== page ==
Author’s name withheld
Birmingham High School
Her name was Gabby. She was my closest friend. It was she who introduced me to the gang scene. Before I entered this unknown neighborhood, I never thought such negativity and cruelty could be in one place.
Me and Gabby met in the sixth grade. We were never really close, though. Two years later, in eighth grade, I found myself claiming her as my best friend. We hung out every day, all day. Anywhere I was, she was. Anyone she knew, I knew. We were pretty much inseparable, you could say.
I was pretty much at her house every day, having a blast and meeting new people, until one day I noticed I was meeting the wrong people. As I was sitting on the couch in her living room, three different guys asked me where I was from. What the heck did that mean? Chillin’ with them more and more, I soon found out.
As months went by, I began hanging around on Whitnall Highway. To you or me, this is just a street, but to them, it was an everyday lifestyle. Everyone who had no type of love at home or was under the influence would be there. Gang members, graffiti artists, potheads – I think you get the point.
Although this was the most dangerous place I could be, it felt like home! I felt safe, was accepted, and found love. I guess you can see I was trapped just as much as they were – physically, mentally and emotionally.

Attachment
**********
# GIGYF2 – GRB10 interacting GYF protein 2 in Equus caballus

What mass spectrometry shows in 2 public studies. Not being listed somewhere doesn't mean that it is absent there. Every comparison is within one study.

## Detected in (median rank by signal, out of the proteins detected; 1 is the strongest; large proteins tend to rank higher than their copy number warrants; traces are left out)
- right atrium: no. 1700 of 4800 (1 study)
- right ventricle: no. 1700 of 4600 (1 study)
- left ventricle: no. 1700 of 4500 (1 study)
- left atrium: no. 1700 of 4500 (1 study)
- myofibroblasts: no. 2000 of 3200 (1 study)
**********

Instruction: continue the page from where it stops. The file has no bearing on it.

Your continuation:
So here I am on Whitnall Highway, caught up in a few different problems. Getting in trouble with the cops, eager to start smoking and drinking, and having this “I just don’t give a $&%^#&” attitude. I’m sucked in as deep as possible, and I’m not even sure there’s a way out. I’ve been with people who could be charged with grand theft auto, murder, vandalism and much more. But how could I possibly leave my second family and homies?
One day we were all cruisin’ and saw someone from our rival gang. In the blink of an eye I heard two thumps, six bullets, and one siren. “Book it!” Those were the last words I wanted to hear.
I soon realized that hanging out with the wrong crowd wasn’t worth it. Losing all my friends (close friends at that), failing all my classes and being illiterate, and talking like an idiot was now over. I wasn’t raised this way, so why live like this?
Sure, looking back, I miss them, but I don’t miss the violence at all. And if you’re wondering what occurred during the two thumps, six bullets, and siren, let’s just say, rest in peace, Gabby.
© 2008 L.A. Youth, the newspaper by and for Los Angeles Teens, http://www.layouth.com.